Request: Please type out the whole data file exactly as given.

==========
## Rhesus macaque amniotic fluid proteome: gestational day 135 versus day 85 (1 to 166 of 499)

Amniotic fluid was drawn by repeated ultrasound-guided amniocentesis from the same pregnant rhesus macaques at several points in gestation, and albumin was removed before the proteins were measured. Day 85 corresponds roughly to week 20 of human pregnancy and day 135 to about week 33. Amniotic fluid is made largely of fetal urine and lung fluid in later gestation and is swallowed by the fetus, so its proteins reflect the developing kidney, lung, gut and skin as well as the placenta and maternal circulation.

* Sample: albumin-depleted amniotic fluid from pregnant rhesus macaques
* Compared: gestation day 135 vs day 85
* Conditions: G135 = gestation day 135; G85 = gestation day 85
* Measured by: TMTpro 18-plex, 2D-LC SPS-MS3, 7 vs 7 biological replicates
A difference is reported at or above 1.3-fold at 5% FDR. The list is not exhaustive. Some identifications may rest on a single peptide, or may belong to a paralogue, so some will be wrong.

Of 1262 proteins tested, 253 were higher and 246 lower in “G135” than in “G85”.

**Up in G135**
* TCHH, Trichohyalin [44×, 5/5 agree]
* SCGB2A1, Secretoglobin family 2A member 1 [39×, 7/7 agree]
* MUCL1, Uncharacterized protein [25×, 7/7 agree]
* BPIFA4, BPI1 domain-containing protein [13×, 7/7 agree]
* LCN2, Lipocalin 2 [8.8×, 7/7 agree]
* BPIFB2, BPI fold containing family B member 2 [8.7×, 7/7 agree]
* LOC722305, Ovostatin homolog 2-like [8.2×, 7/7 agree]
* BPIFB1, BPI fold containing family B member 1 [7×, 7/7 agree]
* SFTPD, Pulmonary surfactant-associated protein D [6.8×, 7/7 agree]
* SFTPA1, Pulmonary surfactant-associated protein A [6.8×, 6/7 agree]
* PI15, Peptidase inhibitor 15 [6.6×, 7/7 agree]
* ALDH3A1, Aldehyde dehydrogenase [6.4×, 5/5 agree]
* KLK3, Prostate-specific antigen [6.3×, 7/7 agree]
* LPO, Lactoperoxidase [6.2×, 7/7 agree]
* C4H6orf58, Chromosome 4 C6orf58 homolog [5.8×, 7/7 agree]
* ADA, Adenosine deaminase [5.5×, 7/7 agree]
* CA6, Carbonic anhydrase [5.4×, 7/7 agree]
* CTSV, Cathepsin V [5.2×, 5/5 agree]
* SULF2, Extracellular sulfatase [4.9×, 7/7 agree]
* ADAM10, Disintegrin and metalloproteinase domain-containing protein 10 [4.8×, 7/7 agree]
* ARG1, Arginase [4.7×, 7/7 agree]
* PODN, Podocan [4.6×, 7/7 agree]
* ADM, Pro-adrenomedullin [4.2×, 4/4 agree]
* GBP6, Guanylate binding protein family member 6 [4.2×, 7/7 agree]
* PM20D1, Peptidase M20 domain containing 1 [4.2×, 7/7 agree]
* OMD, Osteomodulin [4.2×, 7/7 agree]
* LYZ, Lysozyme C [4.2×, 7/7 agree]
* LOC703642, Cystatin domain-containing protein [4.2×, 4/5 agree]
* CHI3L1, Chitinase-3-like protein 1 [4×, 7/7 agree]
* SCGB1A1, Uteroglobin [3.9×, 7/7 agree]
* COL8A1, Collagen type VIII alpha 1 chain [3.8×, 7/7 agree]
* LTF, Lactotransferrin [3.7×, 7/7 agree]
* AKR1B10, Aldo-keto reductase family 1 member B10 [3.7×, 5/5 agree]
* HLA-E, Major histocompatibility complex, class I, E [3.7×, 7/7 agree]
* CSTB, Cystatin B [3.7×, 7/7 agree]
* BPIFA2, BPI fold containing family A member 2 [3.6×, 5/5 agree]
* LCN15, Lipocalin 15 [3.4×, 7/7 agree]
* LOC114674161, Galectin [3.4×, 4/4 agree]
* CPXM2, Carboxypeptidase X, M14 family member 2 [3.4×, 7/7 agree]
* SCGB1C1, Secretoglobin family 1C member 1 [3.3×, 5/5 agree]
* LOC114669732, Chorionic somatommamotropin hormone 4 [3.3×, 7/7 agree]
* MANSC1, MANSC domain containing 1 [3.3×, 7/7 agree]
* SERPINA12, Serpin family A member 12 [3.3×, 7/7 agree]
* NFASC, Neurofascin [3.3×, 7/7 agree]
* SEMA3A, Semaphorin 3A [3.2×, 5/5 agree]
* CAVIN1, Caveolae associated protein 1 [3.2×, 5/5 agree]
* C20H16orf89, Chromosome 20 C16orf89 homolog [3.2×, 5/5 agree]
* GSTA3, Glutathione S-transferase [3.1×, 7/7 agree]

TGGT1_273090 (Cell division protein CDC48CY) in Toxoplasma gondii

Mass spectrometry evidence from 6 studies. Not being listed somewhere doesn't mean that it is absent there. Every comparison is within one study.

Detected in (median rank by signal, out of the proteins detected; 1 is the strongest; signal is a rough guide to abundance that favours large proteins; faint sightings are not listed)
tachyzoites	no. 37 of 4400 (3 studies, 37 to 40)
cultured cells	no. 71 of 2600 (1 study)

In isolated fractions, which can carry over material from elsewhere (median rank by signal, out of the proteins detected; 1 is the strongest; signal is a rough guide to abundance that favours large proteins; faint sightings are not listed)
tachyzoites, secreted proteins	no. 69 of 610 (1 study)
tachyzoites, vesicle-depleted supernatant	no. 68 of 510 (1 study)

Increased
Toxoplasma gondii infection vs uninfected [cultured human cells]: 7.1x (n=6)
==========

## Rhesus macaque amniotic fluid proteome: gestational day 135 versus day 85 (1 to 166 of 499)

Amniotic fluid was drawn by repeated ultrasound-guided amniocentesis from the same pregnant rhesus macaques at several points in gestation, and albumin was removed before the proteins were measured. Day 85 corresponds roughly to week 20 of human pregnancy and day 135 to about week 33. Amniotic fluid is made largely of fetal urine and lung fluid in later gestation and is swallowed by the fetus, so its proteins reflect the developing kidney, lung, gut and skin as well as the placenta and maternal circulation.

* Sample: albumin-depleted amniotic fluid from pregnant rhesus macaques
* Compared: gestation day 135 vs day 85
* Conditions: G135 = gestation day 135; G85 = gestation day 85
* Measured by: TMTpro 18-plex, 2D-LC SPS-MS3, 7 vs 7 biological replicates
A difference is reported at or above 1.3-fold at 5% FDR. The list is not exhaustive. Some identifications may rest on a single peptide, or may belong to a paralogue, so some will be wrong.

Of 1262 proteins tested, 253 were higher and 246 lower in “G135” than in “G85”.

**Up in G135**
* TCHH, Trichohyalin [44×, 5/5 agree]
* SCGB2A1, Secretoglobin family 2A member 1 [39×, 7/7 agree]
* MUCL1, Uncharacterized protein [25×, 7/7 agree]
* BPIFA4, BPI1 domain-containing protein [13×, 7/7 agree]
* LCN2, Lipocalin 2 [8.8×, 7/7 agree]
* BPIFB2, BPI fold containing family B member 2 [8.7×, 7/7 agree]
* LOC722305, Ovostatin homolog 2-like [8.2×, 7/7 agree]
* BPIFB1, BPI fold containing family B member 1 [7×, 7/7 agree]
* SFTPD, Pulmonary surfactant-associated protein D [6.8×, 7/7 agree]
* SFTPA1, Pulmonary surfactant-associated protein A [6.8×, 6/7 agree]
* PI15, Peptidase inhibitor 15 [6.6×, 7/7 agree]
* ALDH3A1, Aldehyde dehydrogenase [6.4×, 5/5 agree]
* KLK3, Prostate-specific antigen [6.3×, 7/7 agree]
* LPO, Lactoperoxidase [6.2×, 7/7 agree]
* C4H6orf58, Chromosome 4 C6orf58 homolog [5.8×, 7/7 agree]
* ADA, Adenosine deaminase [5.5×, 7/7 agree]
* CA6, Carbonic anhydrase [5.4×, 7/7 agree]
* CTSV, Cathepsin V [5.2×, 5/5 agree]
* SULF2, Extracellular sulfatase [4.9×, 7/7 agree]
* ADAM10, Disintegrin and metalloproteinase domain-containing protein 10 [4.8×, 7/7 agree]
* ARG1, Arginase [4.7×, 7/7 agree]
* PODN, Podocan [4.6×, 7/7 agree]
* ADM, Pro-adrenomedullin [4.2×, 4/4 agree]
* GBP6, Guanylate binding protein family member 6 [4.2×, 7/7 agree]
* PM20D1, Peptidase M20 domain containing 1 [4.2×, 7/7 agree]
* OMD, Osteomodulin [4.2×, 7/7 agree]
* LYZ, Lysozyme C [4.2×, 7/7 agree]
* LOC703642, Cystatin domain-containing protein [4.2×, 4/5 agree]
* CHI3L1, Chitinase-3-like protein 1 [4×, 7/7 agree]
* SCGB1A1, Uteroglobin [3.9×, 7/7 agree]
* COL8A1, Collagen type VIII alpha 1 chain [3.8×, 7/7 agree]
* LTF, Lactotransferrin [3.7×, 7/7 agree]
* AKR1B10, Aldo-keto reductase family 1 member B10 [3.7×, 5/5 agree]
* HLA-E, Major histocompatibility complex, class I, E [3.7×, 7/7 agree]
* CSTB, Cystatin B [3.7×, 7/7 agree]
* BPIFA2, BPI fold containing family A member 2 [3.6×, 5/5 agree]
* LCN15, Lipocalin 15 [3.4×, 7/7 agree]
* LOC114674161, Galectin [3.4×, 4/4 agree]
* CPXM2, Carboxypeptidase X, M14 family member 2 [3.4×, 7/7 agree]
* SCGB1C1, Secretoglobin family 1C member 1 [3.3×, 5/5 agree]
* LOC114669732, Chorionic somatommamotropin hormone 4 [3.3×, 7/7 agree]
* MANSC1, MANSC domain containing 1 [3.3×, 7/7 agree]
* SERPINA12, Serpin family A member 12 [3.3×, 7/7 agree]
* NFASC, Neurofascin [3.3×, 7/7 agree]
* SEMA3A, Semaphorin 3A [3.2×, 5/5 agree]
* CAVIN1, Caveolae associated protein 1 [3.2×, 5/5 agree]
* C20H16orf89, Chromosome 20 C16orf89 homolog [3.2×, 5/5 agree]
* GSTA3, Glutathione S-transferase [3.1×, 7/7 agree]

TGGT1_273090 (Cell division protein CDC48CY) in Toxoplasma gondii

Mass spectrometry evidence from 6 studies. Not being listed somewhere doesn't mean that it is absent there. Every comparison is within one study.

Detected in (median rank by signal, out of the proteins detected; 1 is the strongest; signal is a rough guide to abundance that favours large proteins; faint sightings are not listed)
tachyzoites	no. 37 of 4400 (3 studies, 37 to 40)
cultured cells	no. 71 of 2600 (1 study)

In isolated fractions, which can carry over material from elsewhere (median rank by signal, out of the proteins detected; 1 is the strongest; signal is a rough guide to abundance that favours large proteins; faint sightings are not listed)
tachyzoites, secreted proteins	no. 69 of 610 (1 study)
tachyzoites, vesicle-depleted supernatant	no. 68 of 510 (1 study)

Increased
Toxoplasma gondii infection vs uninfected [cultured human cells]: 7.1x (n=6)